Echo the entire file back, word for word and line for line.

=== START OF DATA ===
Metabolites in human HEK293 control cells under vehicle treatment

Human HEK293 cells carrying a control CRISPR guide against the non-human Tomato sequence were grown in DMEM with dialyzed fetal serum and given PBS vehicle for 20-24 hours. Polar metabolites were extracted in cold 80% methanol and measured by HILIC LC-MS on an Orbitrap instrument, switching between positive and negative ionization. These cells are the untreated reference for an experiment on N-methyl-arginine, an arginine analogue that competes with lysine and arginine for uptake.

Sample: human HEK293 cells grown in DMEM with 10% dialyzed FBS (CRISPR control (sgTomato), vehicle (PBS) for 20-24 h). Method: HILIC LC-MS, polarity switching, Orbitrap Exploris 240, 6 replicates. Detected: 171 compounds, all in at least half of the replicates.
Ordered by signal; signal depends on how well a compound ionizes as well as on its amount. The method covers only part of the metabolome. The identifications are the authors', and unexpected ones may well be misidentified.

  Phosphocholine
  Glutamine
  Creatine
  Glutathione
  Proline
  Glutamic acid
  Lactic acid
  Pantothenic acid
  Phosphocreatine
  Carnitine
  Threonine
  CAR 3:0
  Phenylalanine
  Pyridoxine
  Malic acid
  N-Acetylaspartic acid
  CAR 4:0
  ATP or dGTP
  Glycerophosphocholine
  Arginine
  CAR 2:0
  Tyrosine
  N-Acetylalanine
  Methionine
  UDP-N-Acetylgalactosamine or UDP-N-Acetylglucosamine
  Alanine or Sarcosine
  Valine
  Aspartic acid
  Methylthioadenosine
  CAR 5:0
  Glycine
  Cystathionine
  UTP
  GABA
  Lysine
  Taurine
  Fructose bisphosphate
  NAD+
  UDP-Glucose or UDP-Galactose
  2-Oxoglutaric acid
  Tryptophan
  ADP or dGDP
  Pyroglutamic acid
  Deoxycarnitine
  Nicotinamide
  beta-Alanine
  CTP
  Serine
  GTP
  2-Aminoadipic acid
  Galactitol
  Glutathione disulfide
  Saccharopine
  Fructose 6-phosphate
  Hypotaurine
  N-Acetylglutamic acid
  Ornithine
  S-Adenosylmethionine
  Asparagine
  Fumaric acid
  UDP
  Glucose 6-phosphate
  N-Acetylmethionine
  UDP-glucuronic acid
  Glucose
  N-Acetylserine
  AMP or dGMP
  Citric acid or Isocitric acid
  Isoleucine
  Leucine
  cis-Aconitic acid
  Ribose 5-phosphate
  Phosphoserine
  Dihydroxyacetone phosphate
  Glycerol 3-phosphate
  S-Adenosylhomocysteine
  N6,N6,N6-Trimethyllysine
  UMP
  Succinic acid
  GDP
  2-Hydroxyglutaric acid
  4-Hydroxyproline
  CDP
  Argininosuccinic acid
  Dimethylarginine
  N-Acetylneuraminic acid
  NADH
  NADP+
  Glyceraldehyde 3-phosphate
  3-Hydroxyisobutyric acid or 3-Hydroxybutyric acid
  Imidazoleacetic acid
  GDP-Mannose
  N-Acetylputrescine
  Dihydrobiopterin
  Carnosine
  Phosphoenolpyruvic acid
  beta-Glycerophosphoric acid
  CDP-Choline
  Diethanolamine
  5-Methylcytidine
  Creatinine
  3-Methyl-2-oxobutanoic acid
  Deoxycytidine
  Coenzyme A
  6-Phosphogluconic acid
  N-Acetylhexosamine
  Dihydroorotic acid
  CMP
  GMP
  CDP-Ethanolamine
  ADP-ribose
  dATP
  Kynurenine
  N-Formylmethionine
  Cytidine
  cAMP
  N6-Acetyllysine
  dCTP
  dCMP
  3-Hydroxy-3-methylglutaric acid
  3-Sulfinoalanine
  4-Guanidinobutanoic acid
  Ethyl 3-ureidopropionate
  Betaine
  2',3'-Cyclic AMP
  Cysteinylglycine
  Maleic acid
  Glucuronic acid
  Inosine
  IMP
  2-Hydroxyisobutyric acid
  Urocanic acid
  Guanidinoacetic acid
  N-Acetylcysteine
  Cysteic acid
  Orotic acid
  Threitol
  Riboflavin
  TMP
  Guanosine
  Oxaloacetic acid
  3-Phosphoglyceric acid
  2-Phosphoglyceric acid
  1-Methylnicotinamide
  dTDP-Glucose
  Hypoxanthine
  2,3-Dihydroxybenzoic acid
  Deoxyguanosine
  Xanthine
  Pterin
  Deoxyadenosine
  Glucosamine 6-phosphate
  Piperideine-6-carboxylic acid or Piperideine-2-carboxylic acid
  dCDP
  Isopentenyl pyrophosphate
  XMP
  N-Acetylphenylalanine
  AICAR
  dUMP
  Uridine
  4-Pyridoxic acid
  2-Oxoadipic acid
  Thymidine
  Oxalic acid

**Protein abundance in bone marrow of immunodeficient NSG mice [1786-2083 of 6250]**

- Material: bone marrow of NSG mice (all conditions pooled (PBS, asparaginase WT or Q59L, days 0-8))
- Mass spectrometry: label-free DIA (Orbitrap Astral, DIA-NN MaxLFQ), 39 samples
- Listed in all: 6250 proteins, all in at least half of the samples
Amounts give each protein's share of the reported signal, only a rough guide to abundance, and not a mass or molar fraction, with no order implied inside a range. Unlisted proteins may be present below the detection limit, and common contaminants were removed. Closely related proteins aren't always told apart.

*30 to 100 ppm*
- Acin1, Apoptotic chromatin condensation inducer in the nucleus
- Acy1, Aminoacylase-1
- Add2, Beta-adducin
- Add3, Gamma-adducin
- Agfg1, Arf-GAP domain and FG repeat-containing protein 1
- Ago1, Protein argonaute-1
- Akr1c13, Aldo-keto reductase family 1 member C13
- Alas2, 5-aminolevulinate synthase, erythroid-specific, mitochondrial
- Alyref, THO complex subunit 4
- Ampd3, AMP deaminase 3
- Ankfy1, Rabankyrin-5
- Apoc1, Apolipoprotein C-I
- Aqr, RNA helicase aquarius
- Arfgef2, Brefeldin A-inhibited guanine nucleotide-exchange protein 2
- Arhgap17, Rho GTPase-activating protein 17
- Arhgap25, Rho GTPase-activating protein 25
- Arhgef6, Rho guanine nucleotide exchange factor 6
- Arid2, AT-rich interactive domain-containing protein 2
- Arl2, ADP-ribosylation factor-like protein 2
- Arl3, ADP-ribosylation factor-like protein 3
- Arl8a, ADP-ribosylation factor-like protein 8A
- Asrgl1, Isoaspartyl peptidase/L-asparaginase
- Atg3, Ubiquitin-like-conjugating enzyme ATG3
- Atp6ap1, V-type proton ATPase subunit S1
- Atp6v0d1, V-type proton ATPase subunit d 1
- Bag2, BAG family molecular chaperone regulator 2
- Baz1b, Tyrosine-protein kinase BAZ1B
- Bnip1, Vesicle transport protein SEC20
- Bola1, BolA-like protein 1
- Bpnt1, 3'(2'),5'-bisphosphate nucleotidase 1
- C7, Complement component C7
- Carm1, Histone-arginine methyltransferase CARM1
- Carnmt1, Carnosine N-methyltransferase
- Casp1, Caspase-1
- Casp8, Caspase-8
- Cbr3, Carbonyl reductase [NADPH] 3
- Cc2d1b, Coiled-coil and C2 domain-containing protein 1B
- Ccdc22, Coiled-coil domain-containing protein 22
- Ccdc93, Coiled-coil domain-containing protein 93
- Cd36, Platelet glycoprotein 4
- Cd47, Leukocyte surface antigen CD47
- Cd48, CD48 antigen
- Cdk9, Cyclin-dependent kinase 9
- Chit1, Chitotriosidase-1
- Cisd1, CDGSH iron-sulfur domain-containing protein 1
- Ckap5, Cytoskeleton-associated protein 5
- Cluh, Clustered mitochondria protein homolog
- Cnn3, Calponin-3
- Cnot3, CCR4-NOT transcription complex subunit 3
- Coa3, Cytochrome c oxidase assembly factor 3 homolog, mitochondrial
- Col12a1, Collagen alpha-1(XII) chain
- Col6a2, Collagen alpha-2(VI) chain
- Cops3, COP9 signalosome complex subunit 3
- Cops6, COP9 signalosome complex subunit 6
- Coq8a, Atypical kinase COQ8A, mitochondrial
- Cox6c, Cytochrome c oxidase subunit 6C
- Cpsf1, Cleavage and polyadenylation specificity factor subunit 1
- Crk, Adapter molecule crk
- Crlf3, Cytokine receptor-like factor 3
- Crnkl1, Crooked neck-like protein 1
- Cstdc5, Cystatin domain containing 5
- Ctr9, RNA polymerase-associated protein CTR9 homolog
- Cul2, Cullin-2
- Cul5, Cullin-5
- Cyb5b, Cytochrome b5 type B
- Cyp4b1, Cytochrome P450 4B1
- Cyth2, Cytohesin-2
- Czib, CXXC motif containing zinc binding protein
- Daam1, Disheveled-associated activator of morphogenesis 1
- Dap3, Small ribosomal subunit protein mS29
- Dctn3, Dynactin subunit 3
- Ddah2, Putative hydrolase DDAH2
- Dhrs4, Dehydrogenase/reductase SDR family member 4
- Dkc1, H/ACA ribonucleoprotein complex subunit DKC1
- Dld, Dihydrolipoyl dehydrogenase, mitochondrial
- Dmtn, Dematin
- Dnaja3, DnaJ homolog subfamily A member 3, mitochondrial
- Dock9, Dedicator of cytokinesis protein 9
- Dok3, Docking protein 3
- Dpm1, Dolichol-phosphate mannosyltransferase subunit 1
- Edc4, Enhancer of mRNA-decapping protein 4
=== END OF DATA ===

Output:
Metabolites in human HEK293 control cells under vehicle treatment

Human HEK293 cells carrying a control CRISPR guide against the non-human Tomato sequence were grown in DMEM with dialyzed fetal serum and given PBS vehicle for 20-24 hours. Polar metabolites were extracted in cold 80% methanol and measured by HILIC LC-MS on an Orbitrap instrument, switching between positive and negative ionization. These cells are the untreated reference for an experiment on N-methyl-arginine, an arginine analogue that competes with lysine and arginine for uptake.

Sample: human HEK293 cells grown in DMEM with 10% dialyzed FBS (CRISPR control (sgTomato), vehicle (PBS) for 20-24 h). Method: HILIC LC-MS, polarity switching, Orbitrap Exploris 240, 6 replicates. Detected: 171 compounds, all in at least half of the replicates.
Ordered by signal; signal depends on how well a compound ionizes as well as on its amount. The method covers only part of the metabolome. The identifications are the authors', and unexpected ones may well be misidentified.

  Phosphocholine
  Glutamine
  Creatine
  Glutathione
  Proline
  Glutamic acid
  Lactic acid
  Pantothenic acid
  Phosphocreatine
  Carnitine
  Threonine
  CAR 3:0
  Phenylalanine
  Pyridoxine
  Malic acid
  N-Acetylaspartic acid
  CAR 4:0
  ATP or dGTP
  Glycerophosphocholine
  Arginine
  CAR 2:0
  Tyrosine
  N-Acetylalanine
  Methionine
  UDP-N-Acetylgalactosamine or UDP-N-Acetylglucosamine
  Alanine or Sarcosine
  Valine
  Aspartic acid
  Methylthioadenosine
  CAR 5:0
  Glycine
  Cystathionine
  UTP
  GABA
  Lysine
  Taurine
  Fructose bisphosphate
  NAD+
  UDP-Glucose or UDP-Galactose
  2-Oxoglutaric acid
  Tryptophan
  ADP or dGDP
  Pyroglutamic acid
  Deoxycarnitine
  Nicotinamide
  beta-Alanine
  CTP
  Serine
  GTP
  2-Aminoadipic acid
  Galactitol
  Glutathione disulfide
  Saccharopine
  Fructose 6-phosphate
  Hypotaurine
  N-Acetylglutamic acid
  Ornithine
  S-Adenosylmethionine
  Asparagine
  Fumaric acid
  UDP
  Glucose 6-phosphate
  N-Acetylmethionine
  UDP-glucuronic acid
  Glucose
  N-Acetylserine
  AMP or dGMP
  Citric acid or Isocitric acid
  Isoleucine
  Leucine
  cis-Aconitic acid
  Ribose 5-phosphate
  Phosphoserine
  Dihydroxyacetone phosphate
  Glycerol 3-phosphate
  S-Adenosylhomocysteine
  N6,N6,N6-Trimethyllysine
  UMP
  Succinic acid
  GDP
  2-Hydroxyglutaric acid
  4-Hydroxyproline
  CDP
  Argininosuccinic acid
  Dimethylarginine
  N-Acetylneuraminic acid
  NADH
  NADP+
  Glyceraldehyde 3-phosphate
  3-Hydroxyisobutyric acid or 3-Hydroxybutyric acid
  Imidazoleacetic acid
  GDP-Mannose
  N-Acetylputrescine
  Dihydrobiopterin
  Carnosine
  Phosphoenolpyruvic acid
  beta-Glycerophosphoric acid
  CDP-Choline
  Diethanolamine
  5-Methylcytidine
  Creatinine
  3-Methyl-2-oxobutanoic acid
  Deoxycytidine
  Coenzyme A
  6-Phosphogluconic acid
  N-Acetylhexosamine
  Dihydroorotic acid
  CMP
  GMP
  CDP-Ethanolamine
  ADP-ribose
  dATP
  Kynurenine
  N-Formylmethionine
  Cytidine
  cAMP
  N6-Acetyllysine
  dCTP
  dCMP
  3-Hydroxy-3-methylglutaric acid
  3-Sulfinoalanine
  4-Guanidinobutanoic acid
  Ethyl 3-ureidopropionate
  Betaine
  2',3'-Cyclic AMP
  Cysteinylglycine
  Maleic acid
  Glucuronic acid
  Inosine
  IMP
  2-Hydroxyisobutyric acid
  Urocanic acid
  Guanidinoacetic acid
  N-Acetylcysteine
  Cysteic acid
  Orotic acid
  Threitol
  Riboflavin
  TMP
  Guanosine
  Oxaloacetic acid
  3-Phosphoglyceric acid
  2-Phosphoglyceric acid
  1-Methylnicotinamide
  dTDP-Glucose
  Hypoxanthine
  2,3-Dihydroxybenzoic acid
  Deoxyguanosine
  Xanthine
  Pterin
  Deoxyadenosine
  Glucosamine 6-phosphate
  Piperideine-6-carboxylic acid or Piperideine-2-carboxylic acid
  dCDP
  Isopentenyl pyrophosphate
  XMP
  N-Acetylphenylalanine
  AICAR
  dUMP
  Uridine
  4-Pyridoxic acid
  2-Oxoadipic acid
  Thymidine
  Oxalic acid

**Protein abundance in bone marrow of immunodeficient NSG mice [1786-2083 of 6250]**

- Material: bone marrow of NSG mice (all conditions pooled (PBS, asparaginase WT or Q59L, days 0-8))
- Mass spectrometry: label-free DIA (Orbitrap Astral, DIA-NN MaxLFQ), 39 samples
- Listed in all: 6250 proteins, all in at least half of the samples
Amounts give each protein's share of the reported signal, only a rough guide to abundance, and not a mass or molar fraction, with no order implied inside a range. Unlisted proteins may be present below the detection limit, and common contaminants were removed. Closely related proteins aren't always told apart.

*30 to 100 ppm*
- Acin1, Apoptotic chromatin condensation inducer in the nucleus
- Acy1, Aminoacylase-1
- Add2, Beta-adducin
- Add3, Gamma-adducin
- Agfg1, Arf-GAP domain and FG repeat-containing protein 1
- Ago1, Protein argonaute-1
- Akr1c13, Aldo-keto reductase family 1 member C13
- Alas2, 5-aminolevulinate synthase, erythroid-specific, mitochondrial
- Alyref, THO complex subunit 4
- Ampd3, AMP deaminase 3
- Ankfy1, Rabankyrin-5
- Apoc1, Apolipoprotein C-I
- Aqr, RNA helicase aquarius
- Arfgef2, Brefeldin A-inhibited guanine nucleotide-exchange protein 2
- Arhgap17, Rho GTPase-activating protein 17
- Arhgap25, Rho GTPase-activating protein 25
- Arhgef6, Rho guanine nucleotide exchange factor 6
- Arid2, AT-rich interactive domain-containing protein 2
- Arl2, ADP-ribosylation factor-like protein 2
- Arl3, ADP-ribosylation factor-like protein 3
- Arl8a, ADP-ribosylation factor-like protein 8A
- Asrgl1, Isoaspartyl peptidase/L-asparaginase
- Atg3, Ubiquitin-like-conjugating enzyme ATG3
- Atp6ap1, V-type proton ATPase subunit S1
- Atp6v0d1, V-type proton ATPase subunit d 1
- Bag2, BAG family molecular chaperone regulator 2
- Baz1b, Tyrosine-protein kinase BAZ1B
- Bnip1, Vesicle transport protein SEC20
- Bola1, BolA-like protein 1
- Bpnt1, 3'(2'),5'-bisphosphate nucleotidase 1
- C7, Complement component C7
- Carm1, Histone-arginine methyltransferase CARM1
- Carnmt1, Carnosine N-methyltransferase
- Casp1, Caspase-1
- Casp8, Caspase-8
- Cbr3, Carbonyl reductase [NADPH] 3
- Cc2d1b, Coiled-coil and C2 domain-containing protein 1B
- Ccdc22, Coiled-coil domain-containing protein 22
- Ccdc93, Coiled-coil domain-containing protein 93
- Cd36, Platelet glycoprotein 4
- Cd47, Leukocyte surface antigen CD47
- Cd48, CD48 antigen
- Cdk9, Cyclin-dependent kinase 9
- Chit1, Chitotriosidase-1
- Cisd1, CDGSH iron-sulfur domain-containing protein 1
- Ckap5, Cytoskeleton-associated protein 5
- Cluh, Clustered mitochondria protein homolog
- Cnn3, Calponin-3
- Cnot3, CCR4-NOT transcription complex subunit 3
- Coa3, Cytochrome c oxidase assembly factor 3 homolog, mitochondrial
- Col12a1, Collagen alpha-1(XII) chain
- Col6a2, Collagen alpha-2(VI) chain
- Cops3, COP9 signalosome complex subunit 3
- Cops6, COP9 signalosome complex subunit 6
- Coq8a, Atypical kinase COQ8A, mitochondrial
- Cox6c, Cytochrome c oxidase subunit 6C
- Cpsf1, Cleavage and polyadenylation specificity factor subunit 1
- Crk, Adapter molecule crk
- Crlf3, Cytokine receptor-like factor 3
- Crnkl1, Crooked neck-like protein 1
- Cstdc5, Cystatin domain containing 5
- Ctr9, RNA polymerase-associated protein CTR9 homolog
- Cul2, Cullin-2
- Cul5, Cullin-5
- Cyb5b, Cytochrome b5 type B
- Cyp4b1, Cytochrome P450 4B1
- Cyth2, Cytohesin-2
- Czib, CXXC motif containing zinc binding protein
- Daam1, Disheveled-associated activator of morphogenesis 1
- Dap3, Small ribosomal subunit protein mS29
- Dctn3, Dynactin subunit 3
- Ddah2, Putative hydrolase DDAH2
- Dhrs4, Dehydrogenase/reductase SDR family member 4
- Dkc1, H/ACA ribonucleoprotein complex subunit DKC1
- Dld, Dihydrolipoyl dehydrogenase, mitochondrial
- Dmtn, Dematin
- Dnaja3, DnaJ homolog subfamily A member 3, mitochondrial
- Dock9, Dedicator of cytokinesis protein 9
- Dok3, Docking protein 3
- Dpm1, Dolichol-phosphate mannosyltransferase subunit 1
- Edc4, Enhancer of mRNA-decapping protein 4